Head Lice (Pediculosis)

Head Lice (Pediculosis) are parasitic insects that typically live near the scalp or on hairs on the back of the neck and behind ears. They feed on blood from the human host and are not known to transmit disease. Head lice infestation is one of the biggest nuisances of school aged children causing interruptions in the learning process. In addition, much embarrassment and many unnecessary absences result from suspected head lice infestations.

Head lice are not a sign of unclean people, homes or schools. They are considered by pediatricians to be a social nuisance and are not a cause for medical concerns.

In accordance with Wayne County Board of Education Policy 4271: Head Lice Policy, Wayne County Public Schools is committed to not letting head lice infestations interfere with a student’s opportunity to learn and achieve in the classroom while following best public health practice in the management of head lice infestations. The policy, which was developed by the state-mandated local School Health Advisory Council comprised of community health professionals, is intended to give parents and schools a clear direction for how to address this social nuisance.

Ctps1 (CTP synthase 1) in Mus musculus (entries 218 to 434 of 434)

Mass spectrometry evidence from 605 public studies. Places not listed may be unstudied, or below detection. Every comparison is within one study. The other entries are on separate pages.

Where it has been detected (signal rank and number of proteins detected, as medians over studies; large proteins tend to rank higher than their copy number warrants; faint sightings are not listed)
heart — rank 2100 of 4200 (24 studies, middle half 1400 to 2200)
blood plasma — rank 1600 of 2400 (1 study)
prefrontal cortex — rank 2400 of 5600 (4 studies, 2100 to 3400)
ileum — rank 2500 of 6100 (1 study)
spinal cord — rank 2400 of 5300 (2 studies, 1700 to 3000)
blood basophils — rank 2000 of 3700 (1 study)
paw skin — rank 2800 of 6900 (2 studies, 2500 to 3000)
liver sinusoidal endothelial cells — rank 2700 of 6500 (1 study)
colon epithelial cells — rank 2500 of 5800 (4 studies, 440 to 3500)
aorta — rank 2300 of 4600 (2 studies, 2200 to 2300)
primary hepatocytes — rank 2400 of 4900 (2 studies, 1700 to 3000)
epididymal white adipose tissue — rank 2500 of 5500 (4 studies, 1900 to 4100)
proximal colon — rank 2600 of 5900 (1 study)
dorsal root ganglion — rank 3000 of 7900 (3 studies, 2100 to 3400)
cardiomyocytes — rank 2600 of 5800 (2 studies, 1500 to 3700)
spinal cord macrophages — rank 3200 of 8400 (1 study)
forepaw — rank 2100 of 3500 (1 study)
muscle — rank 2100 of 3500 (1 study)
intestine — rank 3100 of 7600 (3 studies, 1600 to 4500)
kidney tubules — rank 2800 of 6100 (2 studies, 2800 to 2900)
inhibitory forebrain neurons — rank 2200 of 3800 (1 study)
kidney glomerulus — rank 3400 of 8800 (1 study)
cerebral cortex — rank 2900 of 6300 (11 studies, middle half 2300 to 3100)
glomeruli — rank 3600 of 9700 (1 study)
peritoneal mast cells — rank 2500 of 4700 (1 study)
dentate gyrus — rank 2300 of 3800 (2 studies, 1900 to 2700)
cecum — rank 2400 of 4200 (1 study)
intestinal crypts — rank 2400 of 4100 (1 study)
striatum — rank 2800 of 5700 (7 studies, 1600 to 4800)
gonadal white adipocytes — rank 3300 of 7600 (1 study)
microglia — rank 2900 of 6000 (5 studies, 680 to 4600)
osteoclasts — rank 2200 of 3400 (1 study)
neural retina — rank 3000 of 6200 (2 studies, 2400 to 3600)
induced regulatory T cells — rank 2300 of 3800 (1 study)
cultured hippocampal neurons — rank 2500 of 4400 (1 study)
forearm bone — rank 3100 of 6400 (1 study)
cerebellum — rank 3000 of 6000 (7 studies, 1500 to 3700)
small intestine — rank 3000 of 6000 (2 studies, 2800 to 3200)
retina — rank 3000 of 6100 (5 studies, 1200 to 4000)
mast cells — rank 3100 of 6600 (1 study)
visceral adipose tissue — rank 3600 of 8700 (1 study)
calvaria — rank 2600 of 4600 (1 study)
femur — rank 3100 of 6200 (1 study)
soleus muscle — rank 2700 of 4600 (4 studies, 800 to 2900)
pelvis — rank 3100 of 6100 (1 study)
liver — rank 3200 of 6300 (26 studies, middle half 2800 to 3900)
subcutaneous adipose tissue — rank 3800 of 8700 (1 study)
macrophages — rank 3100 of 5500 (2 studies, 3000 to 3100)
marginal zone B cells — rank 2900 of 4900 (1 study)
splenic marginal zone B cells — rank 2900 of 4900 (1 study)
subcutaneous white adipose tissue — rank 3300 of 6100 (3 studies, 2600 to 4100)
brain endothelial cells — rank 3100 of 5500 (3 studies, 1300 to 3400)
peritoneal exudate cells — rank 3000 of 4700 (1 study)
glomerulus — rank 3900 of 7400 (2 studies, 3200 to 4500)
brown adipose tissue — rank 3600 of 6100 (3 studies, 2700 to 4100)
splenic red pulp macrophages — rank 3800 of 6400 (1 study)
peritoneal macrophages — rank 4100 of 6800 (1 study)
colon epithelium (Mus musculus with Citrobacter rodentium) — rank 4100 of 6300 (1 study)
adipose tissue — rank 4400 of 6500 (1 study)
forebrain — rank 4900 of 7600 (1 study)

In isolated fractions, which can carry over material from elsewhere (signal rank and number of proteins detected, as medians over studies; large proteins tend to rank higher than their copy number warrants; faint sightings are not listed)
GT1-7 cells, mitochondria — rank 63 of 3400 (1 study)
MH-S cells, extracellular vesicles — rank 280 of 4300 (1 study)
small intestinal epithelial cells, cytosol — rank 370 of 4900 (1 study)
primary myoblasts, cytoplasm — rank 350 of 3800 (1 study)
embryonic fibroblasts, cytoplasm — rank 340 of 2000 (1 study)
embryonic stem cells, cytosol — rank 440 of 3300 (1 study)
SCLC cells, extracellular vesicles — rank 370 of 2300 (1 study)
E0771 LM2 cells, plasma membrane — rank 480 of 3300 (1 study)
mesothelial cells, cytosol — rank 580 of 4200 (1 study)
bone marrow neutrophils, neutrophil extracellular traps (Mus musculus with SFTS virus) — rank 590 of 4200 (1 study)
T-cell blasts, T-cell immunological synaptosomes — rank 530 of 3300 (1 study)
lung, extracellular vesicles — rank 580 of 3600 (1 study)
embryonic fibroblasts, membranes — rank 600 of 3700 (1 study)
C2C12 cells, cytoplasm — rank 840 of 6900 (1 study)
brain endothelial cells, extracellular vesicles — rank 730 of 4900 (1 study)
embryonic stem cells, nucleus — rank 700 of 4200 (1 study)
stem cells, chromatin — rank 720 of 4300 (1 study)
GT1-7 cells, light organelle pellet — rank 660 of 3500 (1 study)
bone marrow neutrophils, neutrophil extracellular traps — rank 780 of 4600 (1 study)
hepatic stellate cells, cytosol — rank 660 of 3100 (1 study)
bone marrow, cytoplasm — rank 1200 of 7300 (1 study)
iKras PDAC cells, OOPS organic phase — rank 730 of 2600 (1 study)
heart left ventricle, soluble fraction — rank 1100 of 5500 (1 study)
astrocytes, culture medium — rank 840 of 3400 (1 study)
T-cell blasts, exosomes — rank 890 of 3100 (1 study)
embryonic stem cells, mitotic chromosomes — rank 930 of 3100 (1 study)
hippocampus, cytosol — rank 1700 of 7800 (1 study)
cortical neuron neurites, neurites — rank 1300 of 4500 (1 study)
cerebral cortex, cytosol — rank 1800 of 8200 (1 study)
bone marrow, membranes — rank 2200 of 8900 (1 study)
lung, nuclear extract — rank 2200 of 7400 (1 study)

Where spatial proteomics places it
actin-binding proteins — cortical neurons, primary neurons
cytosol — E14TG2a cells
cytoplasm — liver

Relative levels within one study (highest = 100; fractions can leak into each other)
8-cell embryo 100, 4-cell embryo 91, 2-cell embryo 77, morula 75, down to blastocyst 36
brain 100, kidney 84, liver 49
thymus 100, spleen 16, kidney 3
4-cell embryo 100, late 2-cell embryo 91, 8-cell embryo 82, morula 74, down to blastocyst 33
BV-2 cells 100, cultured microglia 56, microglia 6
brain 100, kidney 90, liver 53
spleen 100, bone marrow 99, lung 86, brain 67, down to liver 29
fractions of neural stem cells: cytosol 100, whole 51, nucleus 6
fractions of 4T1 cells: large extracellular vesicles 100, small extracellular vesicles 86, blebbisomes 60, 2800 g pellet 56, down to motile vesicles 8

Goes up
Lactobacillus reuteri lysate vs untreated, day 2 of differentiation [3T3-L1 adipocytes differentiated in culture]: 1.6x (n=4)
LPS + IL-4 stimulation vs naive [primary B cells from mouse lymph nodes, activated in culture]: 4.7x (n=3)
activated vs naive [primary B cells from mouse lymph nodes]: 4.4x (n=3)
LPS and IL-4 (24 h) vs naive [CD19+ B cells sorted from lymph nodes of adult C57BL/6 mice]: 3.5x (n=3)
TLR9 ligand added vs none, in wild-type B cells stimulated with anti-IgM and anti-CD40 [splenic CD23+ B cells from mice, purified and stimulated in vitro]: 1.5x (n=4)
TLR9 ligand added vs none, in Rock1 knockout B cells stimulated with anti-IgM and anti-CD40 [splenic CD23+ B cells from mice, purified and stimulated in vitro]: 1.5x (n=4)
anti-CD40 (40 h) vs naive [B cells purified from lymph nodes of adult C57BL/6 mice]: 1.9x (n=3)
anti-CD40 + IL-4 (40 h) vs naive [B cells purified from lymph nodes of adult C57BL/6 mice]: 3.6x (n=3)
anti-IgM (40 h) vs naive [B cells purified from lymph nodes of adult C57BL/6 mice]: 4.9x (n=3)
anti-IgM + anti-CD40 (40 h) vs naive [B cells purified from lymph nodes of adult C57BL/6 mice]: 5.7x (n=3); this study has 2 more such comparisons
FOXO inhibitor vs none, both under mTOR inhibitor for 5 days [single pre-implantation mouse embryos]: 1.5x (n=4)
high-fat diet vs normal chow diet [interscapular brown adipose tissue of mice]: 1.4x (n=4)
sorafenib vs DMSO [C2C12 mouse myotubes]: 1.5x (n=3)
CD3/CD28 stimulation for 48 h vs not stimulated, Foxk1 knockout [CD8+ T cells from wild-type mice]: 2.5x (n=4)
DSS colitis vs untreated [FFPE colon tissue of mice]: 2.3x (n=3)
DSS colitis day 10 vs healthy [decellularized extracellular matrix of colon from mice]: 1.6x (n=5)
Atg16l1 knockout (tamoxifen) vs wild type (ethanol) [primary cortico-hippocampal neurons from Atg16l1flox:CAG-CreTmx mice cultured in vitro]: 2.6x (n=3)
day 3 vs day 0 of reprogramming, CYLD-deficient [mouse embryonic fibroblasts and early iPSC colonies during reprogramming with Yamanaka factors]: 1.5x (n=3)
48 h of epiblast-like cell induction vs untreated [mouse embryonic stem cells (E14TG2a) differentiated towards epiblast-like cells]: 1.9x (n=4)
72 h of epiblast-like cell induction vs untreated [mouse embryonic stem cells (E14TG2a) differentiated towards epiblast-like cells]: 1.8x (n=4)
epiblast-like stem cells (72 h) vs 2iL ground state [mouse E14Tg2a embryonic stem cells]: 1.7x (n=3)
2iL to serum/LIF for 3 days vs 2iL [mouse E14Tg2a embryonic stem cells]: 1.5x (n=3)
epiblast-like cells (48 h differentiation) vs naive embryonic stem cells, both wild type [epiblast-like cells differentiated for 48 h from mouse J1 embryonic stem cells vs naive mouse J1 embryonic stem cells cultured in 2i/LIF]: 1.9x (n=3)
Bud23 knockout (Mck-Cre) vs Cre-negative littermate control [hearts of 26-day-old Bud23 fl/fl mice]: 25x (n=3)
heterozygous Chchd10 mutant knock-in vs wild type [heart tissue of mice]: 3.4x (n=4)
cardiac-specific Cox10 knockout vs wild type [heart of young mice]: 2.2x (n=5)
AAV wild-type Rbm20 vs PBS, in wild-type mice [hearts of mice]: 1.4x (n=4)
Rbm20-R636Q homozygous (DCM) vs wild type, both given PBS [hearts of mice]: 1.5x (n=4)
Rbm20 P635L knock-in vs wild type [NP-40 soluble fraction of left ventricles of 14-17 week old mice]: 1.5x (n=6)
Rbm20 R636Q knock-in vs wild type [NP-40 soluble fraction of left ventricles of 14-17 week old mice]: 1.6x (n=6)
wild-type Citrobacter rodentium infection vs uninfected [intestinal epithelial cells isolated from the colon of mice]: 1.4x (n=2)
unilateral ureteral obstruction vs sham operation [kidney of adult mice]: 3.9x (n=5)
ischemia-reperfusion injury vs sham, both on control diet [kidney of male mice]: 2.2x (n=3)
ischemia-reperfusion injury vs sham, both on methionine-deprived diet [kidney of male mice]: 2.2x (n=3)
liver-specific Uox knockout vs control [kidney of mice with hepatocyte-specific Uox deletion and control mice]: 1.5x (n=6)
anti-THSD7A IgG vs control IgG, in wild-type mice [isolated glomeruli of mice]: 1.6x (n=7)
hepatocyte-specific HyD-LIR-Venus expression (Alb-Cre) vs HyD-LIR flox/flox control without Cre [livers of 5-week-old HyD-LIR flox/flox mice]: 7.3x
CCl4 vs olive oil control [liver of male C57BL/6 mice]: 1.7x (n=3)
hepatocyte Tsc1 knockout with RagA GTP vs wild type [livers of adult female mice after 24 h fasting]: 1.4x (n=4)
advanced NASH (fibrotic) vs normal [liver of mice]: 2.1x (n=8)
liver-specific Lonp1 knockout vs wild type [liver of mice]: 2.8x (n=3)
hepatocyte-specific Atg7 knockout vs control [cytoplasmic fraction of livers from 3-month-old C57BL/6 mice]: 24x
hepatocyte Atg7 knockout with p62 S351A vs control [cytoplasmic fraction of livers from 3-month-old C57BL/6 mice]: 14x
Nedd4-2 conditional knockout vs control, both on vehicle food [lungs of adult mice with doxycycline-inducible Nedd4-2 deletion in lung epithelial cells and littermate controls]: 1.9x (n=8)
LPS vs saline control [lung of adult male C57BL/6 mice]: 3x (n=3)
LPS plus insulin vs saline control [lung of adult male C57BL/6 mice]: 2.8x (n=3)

Wayne County Board of Education Policy 4271: Head Lice Policy is aligned with both the National Association of School Nurses and the American Academy of Pediatrics in that students will be allowed to remain in school if they are found to have the presence of nits. However, this policy maintains a local position to send students home from school who are infested with live lice in order to receive appropriate treatment and prevent further threats of spread to other students. Students will be allowed to immediately return once live lice are no longer present.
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